Although I am not qualified to say anything on the karma issue, but I think the UAV (unmanned aerial vehicle) devices are the trend of the most important technology for tomorrow including the wireless radio technique, may be Mr. Woodman should take a second thought on this point.
By the way , I got the check-in case today for bringing karma abroad, thank the mates in the forums who offer the information.

slide-1.jpg
 

mjbok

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I have a Karma (why would I be here if I didn't) and it's not a terrible drone. It has some things I really, really like. I like the controller. Image quality should be (and is) very good. The problem is what it can do isn't worth the cost involved.

The camera itself puts the cost around 350-400.
The Grip? Add another 200-250.
Before you're even getting to the drone part of the drone cost you are looking (low end) at $550. That puts it beyond a Spark Fly More bundle. Add in just the batter and you are at $650 before you even factor in the drone, the controller, the props, etc.

I bought it at $650. For me it was worth it for the Hero6 and the Grip. The drone was just a nice add-on, plus I got extra props and an extra battery.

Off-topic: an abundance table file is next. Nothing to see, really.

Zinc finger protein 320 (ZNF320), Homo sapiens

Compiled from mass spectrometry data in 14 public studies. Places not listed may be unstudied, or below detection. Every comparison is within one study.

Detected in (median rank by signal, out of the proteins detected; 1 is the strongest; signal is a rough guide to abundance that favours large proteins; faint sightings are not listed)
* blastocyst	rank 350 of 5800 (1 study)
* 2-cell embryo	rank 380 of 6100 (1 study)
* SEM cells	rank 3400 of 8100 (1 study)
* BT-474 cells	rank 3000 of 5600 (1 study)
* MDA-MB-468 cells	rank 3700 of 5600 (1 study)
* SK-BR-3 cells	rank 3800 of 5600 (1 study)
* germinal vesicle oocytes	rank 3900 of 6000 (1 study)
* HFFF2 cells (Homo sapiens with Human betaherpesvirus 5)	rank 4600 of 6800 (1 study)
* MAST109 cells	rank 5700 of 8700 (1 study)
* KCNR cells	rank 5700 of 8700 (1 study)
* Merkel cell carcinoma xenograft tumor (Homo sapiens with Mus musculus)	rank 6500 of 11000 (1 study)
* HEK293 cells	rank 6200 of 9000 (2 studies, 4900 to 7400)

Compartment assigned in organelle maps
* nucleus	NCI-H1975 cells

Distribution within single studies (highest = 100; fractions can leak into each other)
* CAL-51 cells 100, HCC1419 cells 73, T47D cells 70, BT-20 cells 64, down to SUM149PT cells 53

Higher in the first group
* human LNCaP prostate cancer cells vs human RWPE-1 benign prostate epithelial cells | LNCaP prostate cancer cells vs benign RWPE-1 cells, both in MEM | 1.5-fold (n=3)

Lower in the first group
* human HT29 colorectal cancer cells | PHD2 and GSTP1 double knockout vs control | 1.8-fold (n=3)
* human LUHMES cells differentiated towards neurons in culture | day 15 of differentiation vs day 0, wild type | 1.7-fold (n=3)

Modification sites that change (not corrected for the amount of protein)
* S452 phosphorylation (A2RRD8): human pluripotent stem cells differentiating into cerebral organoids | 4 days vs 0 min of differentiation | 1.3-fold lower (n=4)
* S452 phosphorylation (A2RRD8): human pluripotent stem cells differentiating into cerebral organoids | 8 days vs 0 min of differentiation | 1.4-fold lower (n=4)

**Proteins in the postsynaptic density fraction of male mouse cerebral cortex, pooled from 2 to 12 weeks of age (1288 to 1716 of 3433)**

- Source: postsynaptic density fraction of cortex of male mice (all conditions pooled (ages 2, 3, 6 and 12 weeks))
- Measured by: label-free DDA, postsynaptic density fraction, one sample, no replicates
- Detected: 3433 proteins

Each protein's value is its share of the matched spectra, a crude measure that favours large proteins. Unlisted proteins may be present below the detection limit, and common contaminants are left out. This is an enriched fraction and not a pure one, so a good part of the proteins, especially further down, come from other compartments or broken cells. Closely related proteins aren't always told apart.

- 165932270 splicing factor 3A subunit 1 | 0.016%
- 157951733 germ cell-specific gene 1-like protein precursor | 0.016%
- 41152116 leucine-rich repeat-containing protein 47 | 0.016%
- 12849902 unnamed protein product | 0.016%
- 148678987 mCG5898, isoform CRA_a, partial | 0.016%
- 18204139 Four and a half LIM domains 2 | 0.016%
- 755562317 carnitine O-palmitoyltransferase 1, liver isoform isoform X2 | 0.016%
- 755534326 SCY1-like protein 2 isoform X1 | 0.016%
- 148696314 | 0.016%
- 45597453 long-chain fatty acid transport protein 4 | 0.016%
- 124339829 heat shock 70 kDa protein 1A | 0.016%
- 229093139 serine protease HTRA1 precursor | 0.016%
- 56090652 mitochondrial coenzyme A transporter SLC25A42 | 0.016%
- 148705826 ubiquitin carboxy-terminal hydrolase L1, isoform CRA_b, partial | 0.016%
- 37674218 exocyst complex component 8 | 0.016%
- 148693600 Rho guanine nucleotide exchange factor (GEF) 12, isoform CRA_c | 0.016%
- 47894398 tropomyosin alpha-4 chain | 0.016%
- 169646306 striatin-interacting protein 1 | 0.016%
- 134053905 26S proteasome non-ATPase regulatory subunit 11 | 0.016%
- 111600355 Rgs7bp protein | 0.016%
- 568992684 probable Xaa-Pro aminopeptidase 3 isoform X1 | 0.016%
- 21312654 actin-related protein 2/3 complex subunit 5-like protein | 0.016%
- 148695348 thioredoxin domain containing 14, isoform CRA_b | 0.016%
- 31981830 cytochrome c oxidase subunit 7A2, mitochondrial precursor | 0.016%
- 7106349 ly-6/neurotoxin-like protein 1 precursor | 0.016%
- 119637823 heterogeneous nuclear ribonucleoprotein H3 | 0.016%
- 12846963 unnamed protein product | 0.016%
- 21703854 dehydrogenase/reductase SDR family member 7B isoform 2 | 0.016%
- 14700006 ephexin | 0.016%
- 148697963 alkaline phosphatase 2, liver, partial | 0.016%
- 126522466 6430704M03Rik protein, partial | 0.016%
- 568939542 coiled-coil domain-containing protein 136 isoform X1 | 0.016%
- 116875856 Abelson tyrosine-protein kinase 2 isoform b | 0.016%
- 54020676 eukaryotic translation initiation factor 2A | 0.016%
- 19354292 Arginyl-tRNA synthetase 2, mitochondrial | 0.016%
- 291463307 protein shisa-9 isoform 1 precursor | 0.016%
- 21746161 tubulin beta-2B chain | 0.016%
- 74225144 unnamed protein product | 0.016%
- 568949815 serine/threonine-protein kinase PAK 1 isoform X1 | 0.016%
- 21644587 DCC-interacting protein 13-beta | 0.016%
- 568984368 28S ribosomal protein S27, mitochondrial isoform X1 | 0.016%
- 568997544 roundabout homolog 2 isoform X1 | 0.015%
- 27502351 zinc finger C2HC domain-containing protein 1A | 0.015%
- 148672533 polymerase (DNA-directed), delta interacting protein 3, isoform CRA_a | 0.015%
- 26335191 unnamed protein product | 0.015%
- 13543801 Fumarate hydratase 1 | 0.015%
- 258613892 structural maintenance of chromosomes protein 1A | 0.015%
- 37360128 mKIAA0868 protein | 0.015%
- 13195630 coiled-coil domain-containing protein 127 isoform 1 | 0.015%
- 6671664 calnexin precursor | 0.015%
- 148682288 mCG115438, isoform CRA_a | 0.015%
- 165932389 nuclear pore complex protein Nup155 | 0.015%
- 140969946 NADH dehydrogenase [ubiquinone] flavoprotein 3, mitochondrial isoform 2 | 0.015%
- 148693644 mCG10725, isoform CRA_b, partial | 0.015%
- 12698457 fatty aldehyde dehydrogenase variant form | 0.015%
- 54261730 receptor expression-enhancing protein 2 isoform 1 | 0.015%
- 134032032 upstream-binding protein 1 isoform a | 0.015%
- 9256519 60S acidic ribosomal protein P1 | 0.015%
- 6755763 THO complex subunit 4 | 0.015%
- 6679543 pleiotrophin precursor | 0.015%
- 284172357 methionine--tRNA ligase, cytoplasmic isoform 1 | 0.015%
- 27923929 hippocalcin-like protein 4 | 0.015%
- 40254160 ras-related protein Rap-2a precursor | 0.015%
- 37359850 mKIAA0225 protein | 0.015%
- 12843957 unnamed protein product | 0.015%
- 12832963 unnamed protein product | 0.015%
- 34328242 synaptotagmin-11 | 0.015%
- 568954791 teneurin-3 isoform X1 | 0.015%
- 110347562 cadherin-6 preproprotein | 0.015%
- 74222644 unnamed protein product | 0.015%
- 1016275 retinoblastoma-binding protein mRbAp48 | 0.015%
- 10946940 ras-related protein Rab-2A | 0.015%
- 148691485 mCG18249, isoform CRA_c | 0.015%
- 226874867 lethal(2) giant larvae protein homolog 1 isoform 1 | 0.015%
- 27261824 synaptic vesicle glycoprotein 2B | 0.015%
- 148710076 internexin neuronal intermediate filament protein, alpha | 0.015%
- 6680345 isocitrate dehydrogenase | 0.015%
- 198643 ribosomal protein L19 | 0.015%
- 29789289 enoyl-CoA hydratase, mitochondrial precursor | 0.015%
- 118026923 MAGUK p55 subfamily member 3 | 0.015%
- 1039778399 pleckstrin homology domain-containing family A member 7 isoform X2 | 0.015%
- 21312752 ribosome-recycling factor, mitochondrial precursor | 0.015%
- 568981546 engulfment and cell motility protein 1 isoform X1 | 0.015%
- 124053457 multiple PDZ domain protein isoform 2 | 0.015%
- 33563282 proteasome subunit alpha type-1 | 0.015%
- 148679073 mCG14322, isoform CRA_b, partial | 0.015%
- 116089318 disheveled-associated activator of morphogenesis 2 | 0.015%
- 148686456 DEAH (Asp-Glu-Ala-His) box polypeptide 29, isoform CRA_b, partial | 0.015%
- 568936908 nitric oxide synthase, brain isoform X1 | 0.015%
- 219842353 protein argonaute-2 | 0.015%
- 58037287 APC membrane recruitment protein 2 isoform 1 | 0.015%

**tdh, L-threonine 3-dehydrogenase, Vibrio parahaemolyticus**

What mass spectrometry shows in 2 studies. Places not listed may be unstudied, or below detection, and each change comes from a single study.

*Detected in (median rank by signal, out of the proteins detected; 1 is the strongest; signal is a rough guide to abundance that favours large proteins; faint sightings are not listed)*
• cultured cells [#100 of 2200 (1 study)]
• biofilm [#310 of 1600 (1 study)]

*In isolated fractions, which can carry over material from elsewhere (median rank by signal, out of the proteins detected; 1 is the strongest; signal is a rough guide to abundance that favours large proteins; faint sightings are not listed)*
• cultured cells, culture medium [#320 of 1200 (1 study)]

For it to be "worth it" for what it can do and the shortcomings it has it would have to be in the $450 range to be competitive. It is a larger Spark with more camera ability and shorter range. In today's market it is priced at or above the Air price and it can't compete there.

Add in the issues they had with fly aways or just plain dropping out of the sky there was no way it was going to be successful.

I have one and I use it, but only for very specific tasks and for low range/altitude missions. I love doing hyperlapse tracking or orbits which I could do with other drones, but I can do it in camera with the Karma. Of course you have to process the footage afterwards anyway since you can't do timelapse video in non-distorted mode.

At the end of the day the economics of the drone just were never going to work unless it could compare (spec-wise) with a Mavic Pro. It is (by far) the least capable of any of the drones I have outside of the original Phantom.
 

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I have a Karma (why would I be here if I didn't) and it's not a terrible drone. It has some things I really, really like. I like the controller. Image quality should be (and is) very good. The problem is what it can do isn't worth the cost involved.

The camera itself puts the cost around 350-400.
The Grip? Add another 200-250.
Before you're even getting to the drone part of the drone cost you are looking (low end) at $550. That puts it beyond a Spark Fly More bundle. Add in just the batter and you are at $650 before you even factor in the drone, the controller, the props, etc.

I bought it at $650. For me it was worth it for the Hero6 and the Grip. The drone was just a nice add-on, plus I got extra props and an extra battery.

For it to be "worth it" for what it can do and the shortcomings it has it would have to be in the $450 range to be competitive. It is a larger Spark with more camera ability and shorter range. In today's market it is priced at or above the Air price and it can't compete there.